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Arizona's Firearm Laws: An Overview


The United States Constitution’s Second Amendment states that the peoples’ right to bear arms shall not be infringed. Arizona is often applauded or criticized, depending on your point of view, for staying true to the word of the Constitution and allowing gun owners a fair amount of freedom. Compared to most other states, Arizona is incredibly lenient when it comes to gun law restrictions.

For the most part, any law-abiding citizen and resident of Arizona over the age of 21 can possess a firearm. Pistols, shotguns, and most rifles are permitted, and indeed no permit is required to purchase them. Additionally, permits to carry or concealed carry permits are also not necessary for any legal weapon type. There is not even a mandatory registration of firearms if the weapon never leaves the state.

Restrictions, Limitations & Illegalities

At a glance, it might seem like a gun owner in Arizona can do whatever they like with their weapons, but this is not the case. There are numerous legal restrictions that can constitute a misdemeanor or high level felony if they are violated.

Some of the groundwork laws and violations you should know include:

  • If you have a concealed firearm in your vehicle, you must tell any law enforcement officer who pulls you over or detains you about it. Firearms kept in storage compartments within the vehicle, or that are in plain sight, do not need to be disclosed.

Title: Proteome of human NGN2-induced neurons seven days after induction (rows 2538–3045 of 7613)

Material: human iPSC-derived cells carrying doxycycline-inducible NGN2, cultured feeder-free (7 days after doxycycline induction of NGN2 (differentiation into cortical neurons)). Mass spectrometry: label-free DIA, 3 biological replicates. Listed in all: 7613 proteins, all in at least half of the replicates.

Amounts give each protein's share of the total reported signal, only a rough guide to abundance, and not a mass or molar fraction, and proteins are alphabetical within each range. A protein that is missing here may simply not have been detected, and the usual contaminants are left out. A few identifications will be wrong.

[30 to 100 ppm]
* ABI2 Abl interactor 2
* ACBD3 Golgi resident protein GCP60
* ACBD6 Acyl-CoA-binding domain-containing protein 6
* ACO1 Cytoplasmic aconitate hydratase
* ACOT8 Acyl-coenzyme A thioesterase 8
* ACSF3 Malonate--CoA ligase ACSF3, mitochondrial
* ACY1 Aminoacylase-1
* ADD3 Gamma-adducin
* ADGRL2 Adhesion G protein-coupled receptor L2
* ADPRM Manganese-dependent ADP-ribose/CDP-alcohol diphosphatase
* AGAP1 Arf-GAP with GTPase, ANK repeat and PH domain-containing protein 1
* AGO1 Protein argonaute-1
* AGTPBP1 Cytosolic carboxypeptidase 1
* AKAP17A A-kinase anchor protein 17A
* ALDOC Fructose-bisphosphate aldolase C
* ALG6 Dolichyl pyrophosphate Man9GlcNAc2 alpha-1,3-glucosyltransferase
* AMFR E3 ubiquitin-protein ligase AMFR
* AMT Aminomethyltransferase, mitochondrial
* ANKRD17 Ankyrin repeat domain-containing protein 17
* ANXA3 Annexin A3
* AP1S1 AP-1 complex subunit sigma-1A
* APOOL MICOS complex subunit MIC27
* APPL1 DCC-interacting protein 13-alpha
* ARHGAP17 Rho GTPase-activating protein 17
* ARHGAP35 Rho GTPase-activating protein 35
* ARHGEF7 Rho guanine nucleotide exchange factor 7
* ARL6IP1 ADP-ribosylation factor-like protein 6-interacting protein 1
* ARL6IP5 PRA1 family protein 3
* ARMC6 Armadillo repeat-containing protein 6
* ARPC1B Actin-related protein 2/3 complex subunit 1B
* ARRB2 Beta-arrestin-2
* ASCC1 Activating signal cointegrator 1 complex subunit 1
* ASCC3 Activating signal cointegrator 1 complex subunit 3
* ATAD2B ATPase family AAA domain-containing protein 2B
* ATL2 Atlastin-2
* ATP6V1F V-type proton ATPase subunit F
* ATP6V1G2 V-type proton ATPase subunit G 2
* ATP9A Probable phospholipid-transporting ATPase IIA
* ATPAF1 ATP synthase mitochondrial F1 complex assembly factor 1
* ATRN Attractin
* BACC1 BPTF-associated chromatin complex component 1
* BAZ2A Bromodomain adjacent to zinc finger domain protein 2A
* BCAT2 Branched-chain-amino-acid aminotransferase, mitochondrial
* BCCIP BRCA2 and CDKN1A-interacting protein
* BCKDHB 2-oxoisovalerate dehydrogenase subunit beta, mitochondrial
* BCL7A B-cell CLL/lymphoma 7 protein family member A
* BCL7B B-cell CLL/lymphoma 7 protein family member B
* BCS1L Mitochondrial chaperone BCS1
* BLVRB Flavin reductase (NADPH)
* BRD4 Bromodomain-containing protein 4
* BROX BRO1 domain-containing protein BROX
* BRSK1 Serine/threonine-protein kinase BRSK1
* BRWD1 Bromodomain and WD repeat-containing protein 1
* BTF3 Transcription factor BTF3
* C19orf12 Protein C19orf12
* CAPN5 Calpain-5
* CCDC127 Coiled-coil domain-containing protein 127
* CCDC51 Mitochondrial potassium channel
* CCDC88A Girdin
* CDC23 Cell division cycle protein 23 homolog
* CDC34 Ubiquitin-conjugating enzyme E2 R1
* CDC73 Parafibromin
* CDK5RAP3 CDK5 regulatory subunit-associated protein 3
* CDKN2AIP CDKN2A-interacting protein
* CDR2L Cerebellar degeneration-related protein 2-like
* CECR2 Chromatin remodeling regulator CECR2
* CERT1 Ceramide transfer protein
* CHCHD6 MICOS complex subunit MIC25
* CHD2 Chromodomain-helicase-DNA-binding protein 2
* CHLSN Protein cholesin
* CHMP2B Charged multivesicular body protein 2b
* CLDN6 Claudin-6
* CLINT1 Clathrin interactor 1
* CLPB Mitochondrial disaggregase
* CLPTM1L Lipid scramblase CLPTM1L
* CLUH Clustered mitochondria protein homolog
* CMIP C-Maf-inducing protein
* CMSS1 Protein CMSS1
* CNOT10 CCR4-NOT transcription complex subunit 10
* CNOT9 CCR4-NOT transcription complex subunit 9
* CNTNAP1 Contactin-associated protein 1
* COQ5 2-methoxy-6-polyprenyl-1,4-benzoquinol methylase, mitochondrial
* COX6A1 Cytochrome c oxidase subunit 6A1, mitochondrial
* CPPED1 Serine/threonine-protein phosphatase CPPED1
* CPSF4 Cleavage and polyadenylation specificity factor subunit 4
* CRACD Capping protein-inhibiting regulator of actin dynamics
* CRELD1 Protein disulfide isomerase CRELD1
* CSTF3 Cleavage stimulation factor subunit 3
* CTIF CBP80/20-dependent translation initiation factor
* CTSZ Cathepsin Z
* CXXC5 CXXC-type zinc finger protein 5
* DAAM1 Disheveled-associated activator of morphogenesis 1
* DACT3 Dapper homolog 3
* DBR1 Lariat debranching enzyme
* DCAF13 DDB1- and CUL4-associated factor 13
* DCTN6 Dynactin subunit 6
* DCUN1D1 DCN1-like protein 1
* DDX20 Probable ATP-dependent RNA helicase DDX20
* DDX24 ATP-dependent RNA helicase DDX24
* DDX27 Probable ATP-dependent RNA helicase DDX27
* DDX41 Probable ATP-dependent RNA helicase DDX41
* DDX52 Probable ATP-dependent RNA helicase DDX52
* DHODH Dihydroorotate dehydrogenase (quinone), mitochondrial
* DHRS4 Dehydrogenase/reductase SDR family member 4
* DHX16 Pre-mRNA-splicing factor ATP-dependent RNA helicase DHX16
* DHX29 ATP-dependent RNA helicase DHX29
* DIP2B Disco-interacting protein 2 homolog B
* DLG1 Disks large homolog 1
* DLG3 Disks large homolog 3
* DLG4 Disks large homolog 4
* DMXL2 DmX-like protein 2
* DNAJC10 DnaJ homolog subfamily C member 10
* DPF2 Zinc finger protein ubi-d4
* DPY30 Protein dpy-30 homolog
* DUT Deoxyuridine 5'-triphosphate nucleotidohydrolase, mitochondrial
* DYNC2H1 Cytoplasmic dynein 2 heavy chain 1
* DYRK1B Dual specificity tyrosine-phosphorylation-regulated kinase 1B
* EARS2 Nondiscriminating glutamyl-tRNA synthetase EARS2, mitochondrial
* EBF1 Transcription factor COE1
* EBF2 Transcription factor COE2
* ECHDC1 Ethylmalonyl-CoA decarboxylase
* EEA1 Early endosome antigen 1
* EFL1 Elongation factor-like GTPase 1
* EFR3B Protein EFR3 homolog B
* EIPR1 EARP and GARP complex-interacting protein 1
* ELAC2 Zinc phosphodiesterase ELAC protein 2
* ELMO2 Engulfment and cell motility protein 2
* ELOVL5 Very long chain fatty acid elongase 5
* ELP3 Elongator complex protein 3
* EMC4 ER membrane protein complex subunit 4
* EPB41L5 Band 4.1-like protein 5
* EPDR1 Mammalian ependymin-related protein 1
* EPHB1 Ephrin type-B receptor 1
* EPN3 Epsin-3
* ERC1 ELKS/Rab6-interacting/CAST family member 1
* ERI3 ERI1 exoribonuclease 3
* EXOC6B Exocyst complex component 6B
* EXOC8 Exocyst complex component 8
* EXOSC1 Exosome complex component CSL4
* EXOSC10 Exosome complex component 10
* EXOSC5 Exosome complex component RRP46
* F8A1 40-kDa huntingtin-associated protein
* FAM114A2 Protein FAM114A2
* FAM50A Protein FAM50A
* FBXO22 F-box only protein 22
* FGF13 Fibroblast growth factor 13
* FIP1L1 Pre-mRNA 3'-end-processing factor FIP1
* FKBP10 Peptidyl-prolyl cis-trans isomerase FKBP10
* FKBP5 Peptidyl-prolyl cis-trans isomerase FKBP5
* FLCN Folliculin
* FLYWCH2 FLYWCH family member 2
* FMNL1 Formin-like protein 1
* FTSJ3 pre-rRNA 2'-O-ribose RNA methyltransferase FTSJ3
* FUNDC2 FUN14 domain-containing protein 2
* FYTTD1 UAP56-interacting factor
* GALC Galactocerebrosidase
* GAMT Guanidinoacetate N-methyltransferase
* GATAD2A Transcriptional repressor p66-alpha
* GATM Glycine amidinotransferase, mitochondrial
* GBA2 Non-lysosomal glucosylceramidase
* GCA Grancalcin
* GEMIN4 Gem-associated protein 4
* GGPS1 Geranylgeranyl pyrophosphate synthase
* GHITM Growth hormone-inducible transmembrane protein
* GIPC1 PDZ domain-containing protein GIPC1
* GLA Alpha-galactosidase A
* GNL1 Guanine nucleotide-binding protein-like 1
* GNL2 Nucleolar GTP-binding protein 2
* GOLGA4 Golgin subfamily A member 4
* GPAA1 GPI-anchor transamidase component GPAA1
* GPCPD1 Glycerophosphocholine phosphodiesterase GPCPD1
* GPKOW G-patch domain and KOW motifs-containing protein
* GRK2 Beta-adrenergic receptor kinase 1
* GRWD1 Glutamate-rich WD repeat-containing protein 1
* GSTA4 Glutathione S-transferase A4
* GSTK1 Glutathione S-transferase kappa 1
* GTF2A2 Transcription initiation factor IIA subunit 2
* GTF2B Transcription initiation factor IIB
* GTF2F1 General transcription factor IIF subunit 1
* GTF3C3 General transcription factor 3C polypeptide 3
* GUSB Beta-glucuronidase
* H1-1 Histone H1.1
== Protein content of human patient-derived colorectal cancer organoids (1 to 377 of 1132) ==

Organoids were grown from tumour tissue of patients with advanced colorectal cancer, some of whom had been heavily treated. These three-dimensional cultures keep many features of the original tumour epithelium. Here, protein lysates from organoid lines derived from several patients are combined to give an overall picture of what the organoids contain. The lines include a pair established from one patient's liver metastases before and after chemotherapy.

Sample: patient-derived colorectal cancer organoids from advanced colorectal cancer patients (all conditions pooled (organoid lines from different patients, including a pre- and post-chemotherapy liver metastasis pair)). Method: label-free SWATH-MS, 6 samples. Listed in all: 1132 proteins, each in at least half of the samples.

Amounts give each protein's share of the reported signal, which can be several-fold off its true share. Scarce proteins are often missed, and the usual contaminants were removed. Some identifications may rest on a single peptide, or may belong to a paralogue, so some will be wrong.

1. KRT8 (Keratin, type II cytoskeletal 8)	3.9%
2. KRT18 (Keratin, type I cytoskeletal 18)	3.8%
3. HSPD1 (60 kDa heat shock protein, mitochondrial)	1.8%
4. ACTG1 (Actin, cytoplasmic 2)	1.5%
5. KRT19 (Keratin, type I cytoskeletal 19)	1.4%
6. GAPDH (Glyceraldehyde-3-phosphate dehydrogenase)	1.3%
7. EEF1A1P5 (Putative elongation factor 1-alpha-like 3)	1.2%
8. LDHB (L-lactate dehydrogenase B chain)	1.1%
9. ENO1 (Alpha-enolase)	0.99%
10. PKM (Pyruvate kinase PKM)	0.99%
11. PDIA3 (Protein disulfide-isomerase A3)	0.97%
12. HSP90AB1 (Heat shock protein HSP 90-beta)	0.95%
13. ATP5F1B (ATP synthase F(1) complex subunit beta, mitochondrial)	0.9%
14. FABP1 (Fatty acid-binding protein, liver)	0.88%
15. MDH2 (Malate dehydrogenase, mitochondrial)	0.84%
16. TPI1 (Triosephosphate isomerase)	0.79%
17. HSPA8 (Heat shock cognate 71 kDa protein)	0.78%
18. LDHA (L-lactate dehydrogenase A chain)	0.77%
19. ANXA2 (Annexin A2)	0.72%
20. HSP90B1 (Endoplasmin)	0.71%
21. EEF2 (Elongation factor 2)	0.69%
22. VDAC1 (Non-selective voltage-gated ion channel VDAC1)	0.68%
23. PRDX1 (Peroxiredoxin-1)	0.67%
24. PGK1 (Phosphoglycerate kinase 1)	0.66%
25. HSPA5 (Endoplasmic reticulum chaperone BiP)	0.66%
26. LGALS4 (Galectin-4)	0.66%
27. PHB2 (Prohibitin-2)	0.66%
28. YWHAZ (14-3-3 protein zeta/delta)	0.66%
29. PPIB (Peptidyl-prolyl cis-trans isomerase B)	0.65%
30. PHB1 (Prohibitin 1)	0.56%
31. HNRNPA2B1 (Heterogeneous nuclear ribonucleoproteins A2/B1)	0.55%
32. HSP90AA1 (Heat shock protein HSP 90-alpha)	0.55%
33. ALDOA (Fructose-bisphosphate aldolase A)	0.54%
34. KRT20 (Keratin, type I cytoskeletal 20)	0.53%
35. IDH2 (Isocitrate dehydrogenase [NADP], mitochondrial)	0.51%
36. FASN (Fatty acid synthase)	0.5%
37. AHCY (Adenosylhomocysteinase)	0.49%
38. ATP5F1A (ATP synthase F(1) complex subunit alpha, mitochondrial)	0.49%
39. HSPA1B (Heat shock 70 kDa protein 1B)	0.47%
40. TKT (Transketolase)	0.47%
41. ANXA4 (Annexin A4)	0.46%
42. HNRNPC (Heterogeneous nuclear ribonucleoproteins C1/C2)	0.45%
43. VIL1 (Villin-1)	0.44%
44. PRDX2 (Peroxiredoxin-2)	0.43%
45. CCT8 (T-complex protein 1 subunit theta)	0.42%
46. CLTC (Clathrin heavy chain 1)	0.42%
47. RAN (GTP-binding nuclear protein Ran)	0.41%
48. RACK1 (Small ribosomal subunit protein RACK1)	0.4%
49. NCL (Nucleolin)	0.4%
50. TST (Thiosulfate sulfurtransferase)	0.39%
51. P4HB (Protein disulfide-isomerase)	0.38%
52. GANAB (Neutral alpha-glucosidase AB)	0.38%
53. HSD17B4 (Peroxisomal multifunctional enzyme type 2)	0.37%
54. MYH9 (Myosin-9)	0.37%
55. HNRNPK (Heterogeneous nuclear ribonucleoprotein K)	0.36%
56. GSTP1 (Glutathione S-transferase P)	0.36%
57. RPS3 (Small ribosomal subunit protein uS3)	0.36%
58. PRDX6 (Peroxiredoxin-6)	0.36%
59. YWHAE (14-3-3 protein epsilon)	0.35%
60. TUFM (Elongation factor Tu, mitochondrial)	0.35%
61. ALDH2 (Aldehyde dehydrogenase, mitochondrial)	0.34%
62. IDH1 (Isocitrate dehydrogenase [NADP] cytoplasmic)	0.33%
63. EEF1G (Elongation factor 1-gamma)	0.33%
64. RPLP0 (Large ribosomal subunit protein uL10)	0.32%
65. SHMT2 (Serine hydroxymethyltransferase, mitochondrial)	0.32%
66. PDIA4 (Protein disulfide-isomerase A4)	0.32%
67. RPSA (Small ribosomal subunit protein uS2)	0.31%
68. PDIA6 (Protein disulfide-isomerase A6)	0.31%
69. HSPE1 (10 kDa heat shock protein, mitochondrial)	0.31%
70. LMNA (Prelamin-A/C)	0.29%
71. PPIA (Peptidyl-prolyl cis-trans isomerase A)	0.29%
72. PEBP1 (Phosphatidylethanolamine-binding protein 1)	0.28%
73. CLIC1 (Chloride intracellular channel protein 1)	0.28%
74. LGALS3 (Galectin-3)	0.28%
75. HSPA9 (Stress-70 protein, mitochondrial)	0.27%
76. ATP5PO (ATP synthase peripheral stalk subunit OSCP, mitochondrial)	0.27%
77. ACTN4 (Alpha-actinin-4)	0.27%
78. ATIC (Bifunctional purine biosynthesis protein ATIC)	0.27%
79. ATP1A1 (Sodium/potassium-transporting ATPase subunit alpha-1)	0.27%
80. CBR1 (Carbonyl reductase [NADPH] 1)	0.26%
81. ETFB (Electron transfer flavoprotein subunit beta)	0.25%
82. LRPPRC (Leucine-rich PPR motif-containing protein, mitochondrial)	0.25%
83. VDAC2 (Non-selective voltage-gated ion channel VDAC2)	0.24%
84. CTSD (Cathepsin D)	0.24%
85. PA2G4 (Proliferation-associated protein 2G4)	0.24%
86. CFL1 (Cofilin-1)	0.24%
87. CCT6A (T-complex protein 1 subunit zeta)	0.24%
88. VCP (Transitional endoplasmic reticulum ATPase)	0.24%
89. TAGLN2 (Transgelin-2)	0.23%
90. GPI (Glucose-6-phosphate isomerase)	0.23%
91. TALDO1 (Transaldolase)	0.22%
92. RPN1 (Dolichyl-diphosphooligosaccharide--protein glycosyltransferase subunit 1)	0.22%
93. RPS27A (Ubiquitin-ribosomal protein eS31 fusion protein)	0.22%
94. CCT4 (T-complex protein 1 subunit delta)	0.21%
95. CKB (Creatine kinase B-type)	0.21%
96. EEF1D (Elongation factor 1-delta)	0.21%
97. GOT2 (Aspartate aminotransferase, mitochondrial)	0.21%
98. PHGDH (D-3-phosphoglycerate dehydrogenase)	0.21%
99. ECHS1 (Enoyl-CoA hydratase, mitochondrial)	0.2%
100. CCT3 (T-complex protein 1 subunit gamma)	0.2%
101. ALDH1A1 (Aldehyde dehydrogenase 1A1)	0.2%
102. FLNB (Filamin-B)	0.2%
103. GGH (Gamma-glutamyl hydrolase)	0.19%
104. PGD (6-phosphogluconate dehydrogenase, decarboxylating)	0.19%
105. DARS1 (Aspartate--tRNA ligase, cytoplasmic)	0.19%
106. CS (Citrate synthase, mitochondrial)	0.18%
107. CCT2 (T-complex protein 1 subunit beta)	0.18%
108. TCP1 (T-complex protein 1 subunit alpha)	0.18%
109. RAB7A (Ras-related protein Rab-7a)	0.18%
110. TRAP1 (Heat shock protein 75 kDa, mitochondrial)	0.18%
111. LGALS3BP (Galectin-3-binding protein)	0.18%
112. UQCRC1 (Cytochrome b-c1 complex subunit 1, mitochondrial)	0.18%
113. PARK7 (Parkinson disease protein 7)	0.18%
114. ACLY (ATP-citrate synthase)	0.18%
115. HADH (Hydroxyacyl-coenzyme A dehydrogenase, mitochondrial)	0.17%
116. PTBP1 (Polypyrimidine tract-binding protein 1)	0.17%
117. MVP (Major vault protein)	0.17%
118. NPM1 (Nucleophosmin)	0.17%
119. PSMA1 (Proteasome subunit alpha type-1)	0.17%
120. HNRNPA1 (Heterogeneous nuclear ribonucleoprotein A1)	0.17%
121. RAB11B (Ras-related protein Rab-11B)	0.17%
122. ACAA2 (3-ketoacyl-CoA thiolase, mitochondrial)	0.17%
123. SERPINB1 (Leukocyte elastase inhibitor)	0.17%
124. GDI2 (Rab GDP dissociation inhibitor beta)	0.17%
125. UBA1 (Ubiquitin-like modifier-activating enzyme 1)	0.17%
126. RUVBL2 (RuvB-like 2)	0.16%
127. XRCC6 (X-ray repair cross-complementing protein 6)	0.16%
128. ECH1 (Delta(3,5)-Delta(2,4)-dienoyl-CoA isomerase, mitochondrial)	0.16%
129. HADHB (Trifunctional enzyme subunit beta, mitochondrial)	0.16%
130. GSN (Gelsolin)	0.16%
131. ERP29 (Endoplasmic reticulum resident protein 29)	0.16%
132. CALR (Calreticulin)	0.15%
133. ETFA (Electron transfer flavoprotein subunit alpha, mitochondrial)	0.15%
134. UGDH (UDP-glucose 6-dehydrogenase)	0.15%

• In most circumstances, you may never bring a firearm onto school grounds. Exceptions include storing an unloaded weapon in your vehicle, which is brought onto school grounds, or bringing a gun to the school for a firearms safety course.
  • Special gun permits are required to bring a concealed firearm onto any premise that serves alcohol to patrons, including bars, restaurants, and businesses.
  • Convicted felons may possess or carry a gun, but only after their sentencing requirements have been completed.
  • Anyone who has had their right to bear arms revoked by the law may not carry a firearm at any time. Revocation may occur after conviction for certain violent crimes or weapons crimes, or if someone is deemed a danger to themselves.
  • Burst-fire weapons, sawed-off rifles and shotguns, and firearm silencers or mufflers are strictly illegal.

If you have been arrested for any sort of gun crime in Arizona, the first thing you need to do is think about how you will defend yourself. Despite the leniency in the law, penalties for violations can still be incredibly harsh, including years in prison, thousands in fines, and the loss of your right to carry a gun. Contact our Mesa criminal defense attorneys at Naegle & Crider PLC today to learn how we can stand up for your rights and push back the criminal justice system that is bearing down on you.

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